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I wanted to improve the handling a bit and keep it simple because this is my daily commuter. I wanted to keep it cheap and not go too low with this car. By the way, the only better aftermarket non-coilover upgrade for the Fiesta right now is the Koni STR.T dampers (as far as I've seen). If you were to only install lowering springs with the stock dampers, the ride would quickly degrade and you will be bouncing down the road in only a few thousand miles. ...but that's a whole other discussion.

I ordered the FRPP kit and a set of Konis.
I wanted to use the FRPP springs with the Koni dampers but the FRPP spring and perch on the front struts differ from stock. The FRPP spring is smaller in diameter and the FRPP spring perch has a step in it where the bottom of the spring fits into. The OEM spring perch is flat. The Koni spring perch is designed the same as OEM. I could have just ordered some Eibach Pros and sold the FRPP kit but that would get more expensive and too low for what I want. I have Eibach Pros with Bilstein Sports on my Focus ST and I love them but I'm not going there with the Fiesta.

I sent the Konis back. Installing the FRPP kit was a no-brainer.

Fordracingparts123 had the best deal: http://fordracingpartsbydonwood.com...-packs/2011-12-fiesta-handling-pack-m-fr3-fa/

The kit comes with new bump-stops but you have to use the OEM top mounts to assemble the FRPP spring/strut. The rear shocks come assembled with new upper mounts and bump-stops installed and ready to swap. The instructions say to use new bolts and nuts. What I found is that they are kind of soft and they could round out easily which explains why they want you get new ones. They are lower quality- be careful.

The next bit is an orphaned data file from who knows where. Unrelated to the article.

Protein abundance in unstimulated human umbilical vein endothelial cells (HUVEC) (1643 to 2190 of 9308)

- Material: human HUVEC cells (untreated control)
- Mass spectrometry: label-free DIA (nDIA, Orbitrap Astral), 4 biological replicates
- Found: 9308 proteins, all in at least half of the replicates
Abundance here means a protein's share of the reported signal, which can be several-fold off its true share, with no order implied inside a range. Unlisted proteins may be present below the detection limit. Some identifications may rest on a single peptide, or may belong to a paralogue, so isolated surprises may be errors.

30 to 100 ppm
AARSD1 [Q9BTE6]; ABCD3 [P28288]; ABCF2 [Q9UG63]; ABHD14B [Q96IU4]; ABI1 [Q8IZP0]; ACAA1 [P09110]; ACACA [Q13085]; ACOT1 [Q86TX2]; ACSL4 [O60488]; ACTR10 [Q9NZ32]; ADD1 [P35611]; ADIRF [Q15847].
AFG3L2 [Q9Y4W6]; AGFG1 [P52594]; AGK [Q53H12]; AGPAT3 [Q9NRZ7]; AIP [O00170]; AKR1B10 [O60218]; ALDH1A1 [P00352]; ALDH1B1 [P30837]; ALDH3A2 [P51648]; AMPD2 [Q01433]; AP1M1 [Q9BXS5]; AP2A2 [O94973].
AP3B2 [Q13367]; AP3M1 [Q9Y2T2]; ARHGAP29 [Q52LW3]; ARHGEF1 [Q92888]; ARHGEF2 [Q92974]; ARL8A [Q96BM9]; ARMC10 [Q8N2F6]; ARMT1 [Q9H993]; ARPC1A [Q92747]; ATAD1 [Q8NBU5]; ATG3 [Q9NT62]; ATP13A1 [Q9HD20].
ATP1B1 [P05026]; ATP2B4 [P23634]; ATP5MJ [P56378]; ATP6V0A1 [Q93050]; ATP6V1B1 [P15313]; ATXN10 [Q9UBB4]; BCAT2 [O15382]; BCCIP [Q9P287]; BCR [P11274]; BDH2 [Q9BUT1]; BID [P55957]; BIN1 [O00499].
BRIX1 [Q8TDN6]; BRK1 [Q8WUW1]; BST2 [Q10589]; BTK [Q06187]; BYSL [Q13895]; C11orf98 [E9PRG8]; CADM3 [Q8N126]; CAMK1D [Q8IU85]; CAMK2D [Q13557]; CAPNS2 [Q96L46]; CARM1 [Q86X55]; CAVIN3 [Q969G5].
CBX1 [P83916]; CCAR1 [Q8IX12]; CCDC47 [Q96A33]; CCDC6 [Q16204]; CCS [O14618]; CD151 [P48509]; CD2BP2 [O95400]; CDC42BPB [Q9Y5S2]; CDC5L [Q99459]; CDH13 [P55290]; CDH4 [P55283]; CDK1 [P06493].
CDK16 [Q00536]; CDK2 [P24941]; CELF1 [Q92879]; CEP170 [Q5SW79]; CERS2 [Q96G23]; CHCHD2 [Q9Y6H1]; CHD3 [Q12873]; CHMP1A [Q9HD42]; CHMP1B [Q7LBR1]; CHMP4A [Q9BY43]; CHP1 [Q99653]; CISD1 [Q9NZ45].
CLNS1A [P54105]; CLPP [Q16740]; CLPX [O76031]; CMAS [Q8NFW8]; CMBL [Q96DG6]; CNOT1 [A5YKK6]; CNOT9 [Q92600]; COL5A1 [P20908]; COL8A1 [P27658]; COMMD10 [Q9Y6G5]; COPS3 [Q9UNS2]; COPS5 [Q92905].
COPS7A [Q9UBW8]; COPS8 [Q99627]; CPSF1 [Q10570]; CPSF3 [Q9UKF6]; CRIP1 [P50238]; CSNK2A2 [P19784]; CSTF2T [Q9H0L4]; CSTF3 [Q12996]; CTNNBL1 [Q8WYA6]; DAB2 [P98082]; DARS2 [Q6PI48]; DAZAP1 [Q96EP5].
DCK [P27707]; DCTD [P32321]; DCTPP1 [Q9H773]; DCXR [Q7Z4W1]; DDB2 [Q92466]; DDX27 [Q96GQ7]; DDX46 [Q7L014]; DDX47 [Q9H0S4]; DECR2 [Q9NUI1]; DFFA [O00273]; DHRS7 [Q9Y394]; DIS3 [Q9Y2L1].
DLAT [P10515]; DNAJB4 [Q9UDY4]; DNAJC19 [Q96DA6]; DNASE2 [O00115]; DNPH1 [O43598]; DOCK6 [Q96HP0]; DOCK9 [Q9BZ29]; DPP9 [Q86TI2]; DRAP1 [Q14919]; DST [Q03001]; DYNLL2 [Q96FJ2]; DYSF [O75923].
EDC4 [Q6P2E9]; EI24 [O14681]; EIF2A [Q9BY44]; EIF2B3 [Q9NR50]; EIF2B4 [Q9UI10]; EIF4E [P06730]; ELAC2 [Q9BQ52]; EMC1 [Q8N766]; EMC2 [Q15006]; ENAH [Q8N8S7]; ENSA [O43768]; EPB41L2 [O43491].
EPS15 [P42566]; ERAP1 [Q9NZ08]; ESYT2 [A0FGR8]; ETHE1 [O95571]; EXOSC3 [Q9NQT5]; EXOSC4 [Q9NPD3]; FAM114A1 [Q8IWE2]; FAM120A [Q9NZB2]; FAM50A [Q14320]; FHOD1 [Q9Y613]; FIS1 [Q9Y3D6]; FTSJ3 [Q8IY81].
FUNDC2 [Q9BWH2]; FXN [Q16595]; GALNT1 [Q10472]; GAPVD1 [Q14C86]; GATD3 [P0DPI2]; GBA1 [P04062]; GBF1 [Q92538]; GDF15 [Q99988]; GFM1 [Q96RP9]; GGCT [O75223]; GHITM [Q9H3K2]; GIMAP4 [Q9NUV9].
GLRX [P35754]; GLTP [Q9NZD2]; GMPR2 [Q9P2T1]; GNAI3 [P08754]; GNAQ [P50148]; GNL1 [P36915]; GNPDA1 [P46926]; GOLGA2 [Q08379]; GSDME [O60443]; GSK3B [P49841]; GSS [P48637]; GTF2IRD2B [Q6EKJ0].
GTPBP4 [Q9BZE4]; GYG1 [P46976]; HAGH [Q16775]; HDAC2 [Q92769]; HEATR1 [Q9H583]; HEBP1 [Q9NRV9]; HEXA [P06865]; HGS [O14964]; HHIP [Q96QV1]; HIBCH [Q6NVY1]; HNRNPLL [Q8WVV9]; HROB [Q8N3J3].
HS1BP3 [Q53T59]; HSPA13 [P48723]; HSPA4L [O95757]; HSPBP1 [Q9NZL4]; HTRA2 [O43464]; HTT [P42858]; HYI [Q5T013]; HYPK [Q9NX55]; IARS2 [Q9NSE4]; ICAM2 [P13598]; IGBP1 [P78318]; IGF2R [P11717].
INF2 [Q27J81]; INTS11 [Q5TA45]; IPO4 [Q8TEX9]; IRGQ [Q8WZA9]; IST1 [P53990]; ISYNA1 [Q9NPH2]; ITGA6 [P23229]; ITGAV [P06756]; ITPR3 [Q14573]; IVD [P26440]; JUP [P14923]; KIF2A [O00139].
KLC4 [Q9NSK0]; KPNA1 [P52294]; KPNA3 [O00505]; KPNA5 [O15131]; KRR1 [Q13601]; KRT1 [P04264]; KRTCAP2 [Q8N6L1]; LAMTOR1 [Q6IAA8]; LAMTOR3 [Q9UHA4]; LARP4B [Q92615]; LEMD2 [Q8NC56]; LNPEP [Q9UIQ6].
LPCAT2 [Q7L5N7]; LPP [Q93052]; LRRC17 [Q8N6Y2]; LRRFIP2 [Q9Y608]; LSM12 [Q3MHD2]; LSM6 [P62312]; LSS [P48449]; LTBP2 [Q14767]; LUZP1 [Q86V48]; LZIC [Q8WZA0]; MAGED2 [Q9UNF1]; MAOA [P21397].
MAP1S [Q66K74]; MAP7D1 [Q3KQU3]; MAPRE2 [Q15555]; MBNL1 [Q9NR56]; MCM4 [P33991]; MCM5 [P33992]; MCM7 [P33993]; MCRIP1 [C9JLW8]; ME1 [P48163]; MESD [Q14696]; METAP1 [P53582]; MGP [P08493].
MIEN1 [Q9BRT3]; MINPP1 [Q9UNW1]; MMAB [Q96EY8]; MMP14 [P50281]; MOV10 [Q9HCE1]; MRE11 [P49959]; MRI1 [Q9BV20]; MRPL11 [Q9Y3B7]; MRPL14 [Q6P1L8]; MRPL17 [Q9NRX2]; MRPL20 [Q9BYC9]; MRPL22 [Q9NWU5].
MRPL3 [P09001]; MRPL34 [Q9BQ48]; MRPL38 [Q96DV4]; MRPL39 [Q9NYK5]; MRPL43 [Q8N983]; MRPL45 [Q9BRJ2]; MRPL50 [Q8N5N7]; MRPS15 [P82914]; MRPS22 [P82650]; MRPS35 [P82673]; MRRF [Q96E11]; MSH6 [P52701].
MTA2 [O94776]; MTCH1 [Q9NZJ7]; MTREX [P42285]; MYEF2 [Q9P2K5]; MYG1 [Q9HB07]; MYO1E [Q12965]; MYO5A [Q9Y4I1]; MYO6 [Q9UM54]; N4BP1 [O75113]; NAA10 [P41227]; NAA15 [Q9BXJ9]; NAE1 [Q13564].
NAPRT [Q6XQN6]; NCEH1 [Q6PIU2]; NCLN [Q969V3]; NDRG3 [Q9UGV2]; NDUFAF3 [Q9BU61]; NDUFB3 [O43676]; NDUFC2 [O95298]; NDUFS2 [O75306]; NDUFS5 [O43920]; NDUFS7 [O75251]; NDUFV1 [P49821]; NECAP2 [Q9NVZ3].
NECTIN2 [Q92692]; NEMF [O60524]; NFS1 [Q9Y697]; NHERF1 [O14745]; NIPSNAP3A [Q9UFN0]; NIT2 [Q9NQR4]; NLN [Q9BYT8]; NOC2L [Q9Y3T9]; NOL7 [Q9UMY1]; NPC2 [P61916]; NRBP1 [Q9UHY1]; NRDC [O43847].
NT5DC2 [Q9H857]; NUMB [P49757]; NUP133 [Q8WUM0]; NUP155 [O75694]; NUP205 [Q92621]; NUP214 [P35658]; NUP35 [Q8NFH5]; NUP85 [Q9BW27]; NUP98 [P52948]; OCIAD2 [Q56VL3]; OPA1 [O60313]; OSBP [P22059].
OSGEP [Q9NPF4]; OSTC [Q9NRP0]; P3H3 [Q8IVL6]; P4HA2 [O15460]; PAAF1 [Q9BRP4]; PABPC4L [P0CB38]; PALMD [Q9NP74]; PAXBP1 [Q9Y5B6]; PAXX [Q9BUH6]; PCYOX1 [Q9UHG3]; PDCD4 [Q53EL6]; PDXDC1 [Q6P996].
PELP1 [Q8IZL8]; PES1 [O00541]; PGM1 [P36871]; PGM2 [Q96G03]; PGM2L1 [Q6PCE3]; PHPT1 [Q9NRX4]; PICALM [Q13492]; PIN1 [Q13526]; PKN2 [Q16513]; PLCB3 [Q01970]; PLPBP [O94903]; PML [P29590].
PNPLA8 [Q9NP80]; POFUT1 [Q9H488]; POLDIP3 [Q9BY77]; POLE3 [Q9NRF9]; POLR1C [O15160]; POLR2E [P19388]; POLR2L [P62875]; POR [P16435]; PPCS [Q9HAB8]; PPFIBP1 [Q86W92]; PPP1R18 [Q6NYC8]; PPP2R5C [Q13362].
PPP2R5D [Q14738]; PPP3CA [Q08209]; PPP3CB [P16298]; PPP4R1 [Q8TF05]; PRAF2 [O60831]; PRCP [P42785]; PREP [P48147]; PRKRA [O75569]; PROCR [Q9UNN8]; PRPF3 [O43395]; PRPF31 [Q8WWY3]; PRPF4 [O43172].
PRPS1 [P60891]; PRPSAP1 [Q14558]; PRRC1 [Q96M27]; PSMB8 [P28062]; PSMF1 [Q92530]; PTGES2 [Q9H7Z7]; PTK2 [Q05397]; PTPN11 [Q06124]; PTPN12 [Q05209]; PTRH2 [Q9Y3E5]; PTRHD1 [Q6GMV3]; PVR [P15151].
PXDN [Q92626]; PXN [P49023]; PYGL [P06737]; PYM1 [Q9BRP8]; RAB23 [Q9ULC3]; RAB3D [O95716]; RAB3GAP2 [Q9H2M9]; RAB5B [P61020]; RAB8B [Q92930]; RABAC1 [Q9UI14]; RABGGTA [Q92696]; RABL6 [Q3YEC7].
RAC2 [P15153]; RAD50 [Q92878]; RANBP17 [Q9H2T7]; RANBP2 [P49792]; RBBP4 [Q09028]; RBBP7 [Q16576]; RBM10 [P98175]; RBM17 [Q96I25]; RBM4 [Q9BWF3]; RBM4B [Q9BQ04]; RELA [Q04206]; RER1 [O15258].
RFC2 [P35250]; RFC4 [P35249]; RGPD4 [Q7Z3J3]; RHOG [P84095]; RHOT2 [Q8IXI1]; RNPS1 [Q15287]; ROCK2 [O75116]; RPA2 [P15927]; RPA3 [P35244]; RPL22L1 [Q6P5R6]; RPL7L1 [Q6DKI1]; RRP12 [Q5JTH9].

If you have never done a spring/strut swap before, don't fret too much. It's pretty easy to do. Watch a couple of YouTube videos on similar cars and you have it made. You can borrow a spring compressor from an auto parts store with a deposit. It gets refunded when you bring it back.

When you take the fronts out, mark the orientation of the mount before you take it apart so you can put it back together and re-install it the same.
For the rears, after you remove the shocks, the springs come out easily without the need for the spring compressor.

Instructions: http://www.fordracingparts.com/download/instructionsheets/FordInstShtM-FR3-FA.pdf

Opinions on how well a vehicle handles with any upgrades are greatly variable based on experience, driving styles, road surfaces, moods, etc so I will spare you that. Based on my experience, having done several track days in the past, current Focus ST owner, Octane Academy student, and Mustang GT school- I like it. Now the car is MUCH more fun to drive, more stable at freeway speeds and looks better, too.
Your mileage may vary.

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I’m gonna have to buy that lmao
 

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Nice job! Do you think it decreases load carrying capacity at all? I’m considering the same setup but my only holdback is that I often carry a lot of cargo around in my fiesta. What’s your experience so far with heavy cargo and the FRP suspension?
 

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Nice job! Do you think it decreases load carrying capacity at all? I’m considering the same setup but my only holdback is that I often carry a lot of cargo around in my fiesta. What’s your experience so far with heavy cargo and the FRP suspension?
You should be fine. You’ll have more sag, but I’ve hauled 300-400 pounds in the back without bottoming. Steep entries and exits take some common sense, but otherwise... my Fiesta’s done well.


2014 Ford Fiesta SE Hatchback
Cold Air Intake
OBX Header with high-flo cat, resonator, and DC Sports muffler and 2.5” exhaust
N2MB Two Step
FRPP Suspension
17” Focal with 205/45s
3M Dark Smoke Vinyl Wrapped Lights
 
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